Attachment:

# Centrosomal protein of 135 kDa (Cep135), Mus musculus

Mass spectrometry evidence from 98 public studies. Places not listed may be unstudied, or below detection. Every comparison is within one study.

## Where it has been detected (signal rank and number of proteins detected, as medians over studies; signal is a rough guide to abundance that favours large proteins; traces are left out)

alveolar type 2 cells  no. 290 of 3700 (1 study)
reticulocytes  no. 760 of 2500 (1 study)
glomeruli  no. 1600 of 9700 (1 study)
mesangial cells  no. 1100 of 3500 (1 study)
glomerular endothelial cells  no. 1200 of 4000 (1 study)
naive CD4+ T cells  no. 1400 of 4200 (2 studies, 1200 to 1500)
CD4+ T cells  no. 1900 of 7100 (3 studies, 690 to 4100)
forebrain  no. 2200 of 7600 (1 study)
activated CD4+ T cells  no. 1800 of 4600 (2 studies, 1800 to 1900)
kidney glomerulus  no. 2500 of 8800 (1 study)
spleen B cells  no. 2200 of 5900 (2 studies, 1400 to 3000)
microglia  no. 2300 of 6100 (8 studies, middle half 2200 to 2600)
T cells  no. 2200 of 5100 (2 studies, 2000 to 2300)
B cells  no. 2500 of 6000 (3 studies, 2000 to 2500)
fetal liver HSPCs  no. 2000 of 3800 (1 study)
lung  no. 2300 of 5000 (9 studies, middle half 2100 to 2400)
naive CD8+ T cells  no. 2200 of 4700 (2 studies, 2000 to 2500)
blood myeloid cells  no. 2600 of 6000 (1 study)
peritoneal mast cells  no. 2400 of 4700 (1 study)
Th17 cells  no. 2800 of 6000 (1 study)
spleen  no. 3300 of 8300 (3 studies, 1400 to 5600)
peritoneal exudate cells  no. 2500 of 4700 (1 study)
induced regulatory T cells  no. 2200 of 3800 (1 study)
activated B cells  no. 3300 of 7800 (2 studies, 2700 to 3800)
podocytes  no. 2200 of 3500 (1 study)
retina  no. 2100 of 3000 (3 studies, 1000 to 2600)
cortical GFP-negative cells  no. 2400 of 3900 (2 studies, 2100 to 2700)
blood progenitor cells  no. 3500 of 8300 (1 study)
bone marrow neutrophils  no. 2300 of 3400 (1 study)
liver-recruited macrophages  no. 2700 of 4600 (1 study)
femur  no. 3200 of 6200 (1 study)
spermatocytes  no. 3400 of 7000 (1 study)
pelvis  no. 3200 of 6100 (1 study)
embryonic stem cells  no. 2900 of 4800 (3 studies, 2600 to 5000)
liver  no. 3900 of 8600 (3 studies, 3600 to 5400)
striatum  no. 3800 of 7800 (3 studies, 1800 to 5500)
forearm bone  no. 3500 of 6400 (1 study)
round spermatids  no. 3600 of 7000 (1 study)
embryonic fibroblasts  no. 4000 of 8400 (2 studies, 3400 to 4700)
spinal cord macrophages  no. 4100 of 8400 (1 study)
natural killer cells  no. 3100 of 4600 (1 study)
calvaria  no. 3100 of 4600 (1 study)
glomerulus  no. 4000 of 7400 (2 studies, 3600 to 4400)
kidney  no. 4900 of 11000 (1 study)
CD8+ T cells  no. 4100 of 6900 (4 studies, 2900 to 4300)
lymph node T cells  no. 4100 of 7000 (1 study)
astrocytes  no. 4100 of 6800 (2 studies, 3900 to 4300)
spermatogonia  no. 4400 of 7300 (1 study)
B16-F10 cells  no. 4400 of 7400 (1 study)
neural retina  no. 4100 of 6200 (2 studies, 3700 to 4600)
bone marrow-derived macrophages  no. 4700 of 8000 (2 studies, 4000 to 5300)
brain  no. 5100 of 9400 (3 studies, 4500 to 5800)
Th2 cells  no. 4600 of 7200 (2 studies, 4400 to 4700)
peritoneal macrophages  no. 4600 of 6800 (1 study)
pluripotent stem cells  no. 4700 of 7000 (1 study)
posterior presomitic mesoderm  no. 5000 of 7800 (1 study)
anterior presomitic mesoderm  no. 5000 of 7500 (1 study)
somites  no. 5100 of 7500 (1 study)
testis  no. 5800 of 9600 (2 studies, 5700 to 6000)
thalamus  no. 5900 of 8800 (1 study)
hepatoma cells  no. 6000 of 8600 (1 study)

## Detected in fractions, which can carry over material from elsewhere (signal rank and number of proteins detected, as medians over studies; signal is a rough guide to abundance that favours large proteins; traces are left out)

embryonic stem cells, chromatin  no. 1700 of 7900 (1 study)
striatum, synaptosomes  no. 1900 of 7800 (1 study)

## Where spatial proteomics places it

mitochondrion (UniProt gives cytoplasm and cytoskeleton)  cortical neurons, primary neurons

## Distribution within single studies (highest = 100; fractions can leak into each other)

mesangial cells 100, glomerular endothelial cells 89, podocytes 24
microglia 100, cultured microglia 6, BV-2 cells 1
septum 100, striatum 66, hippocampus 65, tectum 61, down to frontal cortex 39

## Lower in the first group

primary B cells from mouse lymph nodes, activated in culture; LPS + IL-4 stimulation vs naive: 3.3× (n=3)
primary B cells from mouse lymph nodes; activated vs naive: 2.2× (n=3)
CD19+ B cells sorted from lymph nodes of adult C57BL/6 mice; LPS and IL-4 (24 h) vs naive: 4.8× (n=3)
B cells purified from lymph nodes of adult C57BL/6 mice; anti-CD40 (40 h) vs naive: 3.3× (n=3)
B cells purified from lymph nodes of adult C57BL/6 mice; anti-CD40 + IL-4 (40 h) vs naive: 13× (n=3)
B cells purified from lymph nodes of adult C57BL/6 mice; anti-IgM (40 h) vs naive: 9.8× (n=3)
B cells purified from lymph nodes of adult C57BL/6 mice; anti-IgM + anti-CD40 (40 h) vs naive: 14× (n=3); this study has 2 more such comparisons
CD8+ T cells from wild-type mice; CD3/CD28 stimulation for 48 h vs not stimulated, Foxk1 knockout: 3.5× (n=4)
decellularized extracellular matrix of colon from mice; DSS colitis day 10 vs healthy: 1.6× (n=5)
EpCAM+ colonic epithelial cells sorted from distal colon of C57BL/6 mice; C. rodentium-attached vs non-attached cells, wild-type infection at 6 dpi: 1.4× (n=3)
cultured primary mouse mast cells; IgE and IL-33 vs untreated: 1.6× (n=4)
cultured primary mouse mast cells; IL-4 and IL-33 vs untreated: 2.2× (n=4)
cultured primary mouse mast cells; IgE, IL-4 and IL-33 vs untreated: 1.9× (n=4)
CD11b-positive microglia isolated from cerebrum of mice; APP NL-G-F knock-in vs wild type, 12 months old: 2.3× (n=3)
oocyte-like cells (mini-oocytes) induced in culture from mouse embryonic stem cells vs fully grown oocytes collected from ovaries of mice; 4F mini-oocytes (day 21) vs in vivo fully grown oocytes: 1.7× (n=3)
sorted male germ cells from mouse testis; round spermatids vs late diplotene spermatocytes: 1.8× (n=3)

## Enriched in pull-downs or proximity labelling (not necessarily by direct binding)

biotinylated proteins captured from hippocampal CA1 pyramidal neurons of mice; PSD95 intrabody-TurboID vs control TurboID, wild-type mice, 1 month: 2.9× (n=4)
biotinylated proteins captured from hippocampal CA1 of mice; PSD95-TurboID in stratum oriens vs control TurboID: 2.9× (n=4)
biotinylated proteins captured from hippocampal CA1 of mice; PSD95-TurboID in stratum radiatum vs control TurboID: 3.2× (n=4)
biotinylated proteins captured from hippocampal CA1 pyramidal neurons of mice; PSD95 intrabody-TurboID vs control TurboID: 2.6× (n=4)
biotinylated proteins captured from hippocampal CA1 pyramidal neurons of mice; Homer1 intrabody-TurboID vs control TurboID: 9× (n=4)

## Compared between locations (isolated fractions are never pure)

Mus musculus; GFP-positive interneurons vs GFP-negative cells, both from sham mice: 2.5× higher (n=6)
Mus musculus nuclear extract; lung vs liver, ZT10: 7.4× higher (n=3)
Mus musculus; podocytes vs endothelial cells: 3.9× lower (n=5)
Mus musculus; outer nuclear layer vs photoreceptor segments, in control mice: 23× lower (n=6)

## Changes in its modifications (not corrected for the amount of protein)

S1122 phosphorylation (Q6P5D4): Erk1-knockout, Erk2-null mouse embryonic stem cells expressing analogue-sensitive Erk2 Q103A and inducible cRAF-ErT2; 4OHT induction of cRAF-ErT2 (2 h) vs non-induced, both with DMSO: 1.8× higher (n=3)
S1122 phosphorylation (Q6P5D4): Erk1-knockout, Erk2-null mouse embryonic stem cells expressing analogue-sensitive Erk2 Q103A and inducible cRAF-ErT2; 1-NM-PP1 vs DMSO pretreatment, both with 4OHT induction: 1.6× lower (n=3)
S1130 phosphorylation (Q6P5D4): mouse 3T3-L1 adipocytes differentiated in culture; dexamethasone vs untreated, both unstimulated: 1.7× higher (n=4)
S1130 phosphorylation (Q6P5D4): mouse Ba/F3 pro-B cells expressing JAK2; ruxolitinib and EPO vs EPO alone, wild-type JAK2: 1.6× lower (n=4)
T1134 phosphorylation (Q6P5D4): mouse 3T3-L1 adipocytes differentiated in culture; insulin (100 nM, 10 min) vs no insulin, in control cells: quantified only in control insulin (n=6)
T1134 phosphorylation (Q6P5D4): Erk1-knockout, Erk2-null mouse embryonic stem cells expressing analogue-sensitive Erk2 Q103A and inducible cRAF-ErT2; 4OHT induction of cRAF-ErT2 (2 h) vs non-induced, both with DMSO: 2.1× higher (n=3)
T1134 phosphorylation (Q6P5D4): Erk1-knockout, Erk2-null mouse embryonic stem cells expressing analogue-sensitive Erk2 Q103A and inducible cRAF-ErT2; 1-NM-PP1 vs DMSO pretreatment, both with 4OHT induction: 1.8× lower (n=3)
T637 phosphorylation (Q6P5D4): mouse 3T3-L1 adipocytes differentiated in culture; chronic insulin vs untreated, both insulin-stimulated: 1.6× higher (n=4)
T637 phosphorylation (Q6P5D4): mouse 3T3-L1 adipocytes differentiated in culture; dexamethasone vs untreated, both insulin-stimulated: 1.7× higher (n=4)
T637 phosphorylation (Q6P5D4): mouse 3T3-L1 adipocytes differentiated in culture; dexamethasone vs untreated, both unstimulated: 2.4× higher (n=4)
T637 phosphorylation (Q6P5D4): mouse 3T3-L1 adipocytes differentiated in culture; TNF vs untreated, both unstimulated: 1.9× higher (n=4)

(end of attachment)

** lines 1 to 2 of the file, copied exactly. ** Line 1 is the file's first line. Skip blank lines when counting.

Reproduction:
# Centrosomal protein of 135 kDa (Cep135), Mus musculus

Mass spectrometry evidence from 98 public studies. Places not listed may be unstudied, or below detection. Every comparison is within one study.